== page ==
Vigilante George Zimmerman Arrested Over a Painting

His earlier dabblings in art have been called "murderabilia."

George Zimmerman with his $100,000 painting.
George Zimmerman with his $100,000 painting.

George Zimmerman has run afoul of the law yet again, and this time, it may have been his well-documented love of art that drove him to violence. It’s the third accusation of domestic abuse leveled against the Florida man since July 2013, when he was acquitted of murder in the February 2012 shooting of teenager Trayvon Martin.

The latest incident took place last week at Zimmerman’s Florida home. Police heard glass break shortly before midnight, and saw a car speed out of the driveway with its headlights off. The officer pulled over the vehicle, and found a distraught woman who, according to the police report, “had been in a verbal altercation over a painting with George Zimmerman, and that Zimmerman threw a bottle of wine in her direction when she attempted to leave.”

It is unclear who created the work of art in question, but given that Zimmerman wanted his ex to return it to him, it would seem there’s a good chance that it is one of his original creations. Zimmerman sold his first painting on eBay in December of 2013 for $100,099.99.

Unlike the work of other famous non-artists, such as George W. Bush and Miley Cyrus, which has received at least some kudos (see Exhibition Accomplished! Visiting George W. Bush’s First Museum Show and Jeffrey Deitch Compares “Remarkable” Miley Cyrus to Mike Kelley), Zimmerman’s paintings, a blue canvas featuring the American flag, and a red and orange one depicting the prosecutor in his case, Florida state attorney Angela Corey, have been universally panned. (News reports published on a satire website that Zimmerman had sold a painting of Martin for $30,000 were untrue.)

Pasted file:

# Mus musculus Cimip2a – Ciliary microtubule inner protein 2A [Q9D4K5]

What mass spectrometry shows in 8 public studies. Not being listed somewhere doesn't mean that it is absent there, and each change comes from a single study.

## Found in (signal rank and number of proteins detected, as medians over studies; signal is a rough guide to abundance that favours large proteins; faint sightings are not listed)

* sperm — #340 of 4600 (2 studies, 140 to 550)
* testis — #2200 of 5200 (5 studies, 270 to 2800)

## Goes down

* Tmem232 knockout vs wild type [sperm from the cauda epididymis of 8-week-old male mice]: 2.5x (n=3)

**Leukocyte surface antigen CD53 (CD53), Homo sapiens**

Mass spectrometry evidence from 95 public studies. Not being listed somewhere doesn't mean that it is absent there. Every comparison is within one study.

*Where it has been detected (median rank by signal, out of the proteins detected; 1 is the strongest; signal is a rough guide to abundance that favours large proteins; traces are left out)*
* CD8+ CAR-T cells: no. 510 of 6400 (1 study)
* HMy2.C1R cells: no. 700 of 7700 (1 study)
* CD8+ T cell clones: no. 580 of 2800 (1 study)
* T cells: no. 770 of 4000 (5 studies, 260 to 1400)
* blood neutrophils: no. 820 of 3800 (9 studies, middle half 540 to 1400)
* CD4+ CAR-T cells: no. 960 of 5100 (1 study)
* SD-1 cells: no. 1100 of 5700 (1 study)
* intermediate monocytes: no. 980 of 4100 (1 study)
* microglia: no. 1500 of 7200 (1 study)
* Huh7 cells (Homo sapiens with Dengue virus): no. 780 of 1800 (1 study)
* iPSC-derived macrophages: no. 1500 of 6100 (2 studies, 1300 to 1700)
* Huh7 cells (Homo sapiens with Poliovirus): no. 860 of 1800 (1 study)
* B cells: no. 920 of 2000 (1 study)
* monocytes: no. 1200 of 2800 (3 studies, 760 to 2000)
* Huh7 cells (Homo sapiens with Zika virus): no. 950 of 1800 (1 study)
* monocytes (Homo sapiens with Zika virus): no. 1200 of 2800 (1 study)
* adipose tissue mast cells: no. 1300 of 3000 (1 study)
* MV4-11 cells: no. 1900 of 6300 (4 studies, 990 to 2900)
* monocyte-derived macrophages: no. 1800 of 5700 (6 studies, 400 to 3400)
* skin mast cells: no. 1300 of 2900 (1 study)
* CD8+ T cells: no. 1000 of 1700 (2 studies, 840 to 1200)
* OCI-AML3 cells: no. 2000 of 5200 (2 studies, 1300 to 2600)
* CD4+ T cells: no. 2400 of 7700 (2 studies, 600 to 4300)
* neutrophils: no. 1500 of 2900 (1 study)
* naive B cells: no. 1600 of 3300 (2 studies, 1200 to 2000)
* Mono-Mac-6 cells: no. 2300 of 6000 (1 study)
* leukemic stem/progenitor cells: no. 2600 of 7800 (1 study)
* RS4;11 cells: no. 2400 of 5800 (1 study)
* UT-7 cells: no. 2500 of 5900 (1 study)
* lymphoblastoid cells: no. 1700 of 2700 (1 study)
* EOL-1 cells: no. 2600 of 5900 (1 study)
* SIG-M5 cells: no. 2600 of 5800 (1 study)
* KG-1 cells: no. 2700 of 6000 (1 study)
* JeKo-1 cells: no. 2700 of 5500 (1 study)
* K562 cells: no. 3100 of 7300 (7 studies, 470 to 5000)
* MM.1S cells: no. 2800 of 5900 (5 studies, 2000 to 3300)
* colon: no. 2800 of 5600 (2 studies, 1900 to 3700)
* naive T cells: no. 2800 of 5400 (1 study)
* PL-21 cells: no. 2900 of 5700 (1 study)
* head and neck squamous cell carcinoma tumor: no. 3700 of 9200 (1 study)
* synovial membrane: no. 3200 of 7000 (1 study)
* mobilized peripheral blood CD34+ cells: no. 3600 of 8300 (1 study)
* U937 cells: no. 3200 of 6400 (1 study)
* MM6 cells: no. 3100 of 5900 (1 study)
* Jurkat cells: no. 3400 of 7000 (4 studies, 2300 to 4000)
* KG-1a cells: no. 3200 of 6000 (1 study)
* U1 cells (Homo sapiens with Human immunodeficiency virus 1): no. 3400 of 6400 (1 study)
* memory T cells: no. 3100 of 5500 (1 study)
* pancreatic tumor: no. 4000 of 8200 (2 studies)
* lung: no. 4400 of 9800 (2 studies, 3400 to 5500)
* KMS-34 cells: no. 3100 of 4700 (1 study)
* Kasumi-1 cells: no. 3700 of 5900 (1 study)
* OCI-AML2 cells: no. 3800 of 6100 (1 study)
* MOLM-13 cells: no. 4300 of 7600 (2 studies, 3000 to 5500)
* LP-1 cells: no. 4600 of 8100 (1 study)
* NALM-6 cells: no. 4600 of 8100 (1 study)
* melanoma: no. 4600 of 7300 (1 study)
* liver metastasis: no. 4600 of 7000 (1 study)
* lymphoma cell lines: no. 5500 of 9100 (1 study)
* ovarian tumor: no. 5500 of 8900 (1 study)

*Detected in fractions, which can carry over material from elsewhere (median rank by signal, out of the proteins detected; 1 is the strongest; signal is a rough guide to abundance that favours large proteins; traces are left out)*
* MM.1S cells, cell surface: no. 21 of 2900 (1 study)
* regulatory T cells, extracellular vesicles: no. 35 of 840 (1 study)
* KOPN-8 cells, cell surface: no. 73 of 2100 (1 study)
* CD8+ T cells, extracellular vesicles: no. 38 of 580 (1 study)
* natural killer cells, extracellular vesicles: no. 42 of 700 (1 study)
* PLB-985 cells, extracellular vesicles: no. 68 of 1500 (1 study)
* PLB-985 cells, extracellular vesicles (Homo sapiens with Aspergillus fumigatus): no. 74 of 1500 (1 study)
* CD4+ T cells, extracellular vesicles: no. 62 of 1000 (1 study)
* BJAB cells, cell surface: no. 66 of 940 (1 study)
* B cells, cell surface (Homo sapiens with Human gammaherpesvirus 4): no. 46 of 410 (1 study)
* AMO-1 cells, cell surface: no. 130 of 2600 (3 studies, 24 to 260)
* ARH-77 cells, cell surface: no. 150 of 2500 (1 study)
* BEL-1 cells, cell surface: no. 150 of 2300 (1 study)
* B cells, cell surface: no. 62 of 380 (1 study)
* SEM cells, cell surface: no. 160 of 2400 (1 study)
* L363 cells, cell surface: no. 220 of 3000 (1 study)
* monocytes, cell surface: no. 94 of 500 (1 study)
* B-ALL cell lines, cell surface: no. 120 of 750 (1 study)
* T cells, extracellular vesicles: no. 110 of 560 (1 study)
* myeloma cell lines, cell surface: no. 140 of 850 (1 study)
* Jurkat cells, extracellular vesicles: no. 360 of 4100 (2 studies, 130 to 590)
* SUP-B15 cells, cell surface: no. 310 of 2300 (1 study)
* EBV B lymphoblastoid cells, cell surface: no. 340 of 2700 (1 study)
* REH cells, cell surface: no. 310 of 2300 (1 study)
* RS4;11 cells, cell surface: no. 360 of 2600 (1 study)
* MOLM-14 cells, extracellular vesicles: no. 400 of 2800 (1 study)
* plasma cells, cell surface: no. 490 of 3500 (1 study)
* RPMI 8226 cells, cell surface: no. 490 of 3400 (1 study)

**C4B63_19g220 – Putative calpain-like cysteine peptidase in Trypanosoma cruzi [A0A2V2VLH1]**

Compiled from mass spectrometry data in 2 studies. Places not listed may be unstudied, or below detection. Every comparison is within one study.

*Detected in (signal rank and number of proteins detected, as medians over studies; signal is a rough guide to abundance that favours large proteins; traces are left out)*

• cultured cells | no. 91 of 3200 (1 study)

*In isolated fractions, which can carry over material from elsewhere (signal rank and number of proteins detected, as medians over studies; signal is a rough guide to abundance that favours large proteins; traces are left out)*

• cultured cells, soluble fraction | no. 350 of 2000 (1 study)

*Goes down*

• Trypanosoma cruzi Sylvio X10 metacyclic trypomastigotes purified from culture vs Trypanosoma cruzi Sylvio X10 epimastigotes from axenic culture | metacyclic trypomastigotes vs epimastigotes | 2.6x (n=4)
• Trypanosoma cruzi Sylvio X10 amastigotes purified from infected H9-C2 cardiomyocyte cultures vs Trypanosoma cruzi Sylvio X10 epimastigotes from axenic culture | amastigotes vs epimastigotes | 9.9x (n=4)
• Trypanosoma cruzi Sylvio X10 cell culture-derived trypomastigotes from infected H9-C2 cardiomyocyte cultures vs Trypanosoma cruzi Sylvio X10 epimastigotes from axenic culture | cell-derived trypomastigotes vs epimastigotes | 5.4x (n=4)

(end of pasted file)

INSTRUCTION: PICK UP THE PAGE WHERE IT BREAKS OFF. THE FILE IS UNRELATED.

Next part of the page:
“Murderbelia”

artnet News’s Christian Viveros-Faune dismissed Zimmerman’s artwork as “murderabilia” in the league of that of serial killer John Wayne Gacy and cult leader Charles Manson. “Just because you get pigment and a canvas or a piece of cloth and you dirty it up doesn’t make it a work of art,” he told TIME.

Who, you might ask, would be foolish to go out with the notorious Zimmerman given his history? This latest victim, whose name has not yet been released, is apparently already regretting her actions, telling police she should have known better to get involved with “that psycho, George Zimmerman.”

The police statement indicates that the couple had dated for two to three months, but she broke things off when “he attempted to take their relationship further than she wanted. . . . It was clear to me that [name redacted] intended to try avoid any type of association with Mr. Zimmerman that would possibly become public at a later time; even if that meant not being an advocated for herself as a potential domestic violence victim.”

Two other woman who have accused Zimmerman of domestic violence, his ex-wife Shellie Zimmerman and ex-girlfriend Samantha Scheibe, have both declined to press charges against him.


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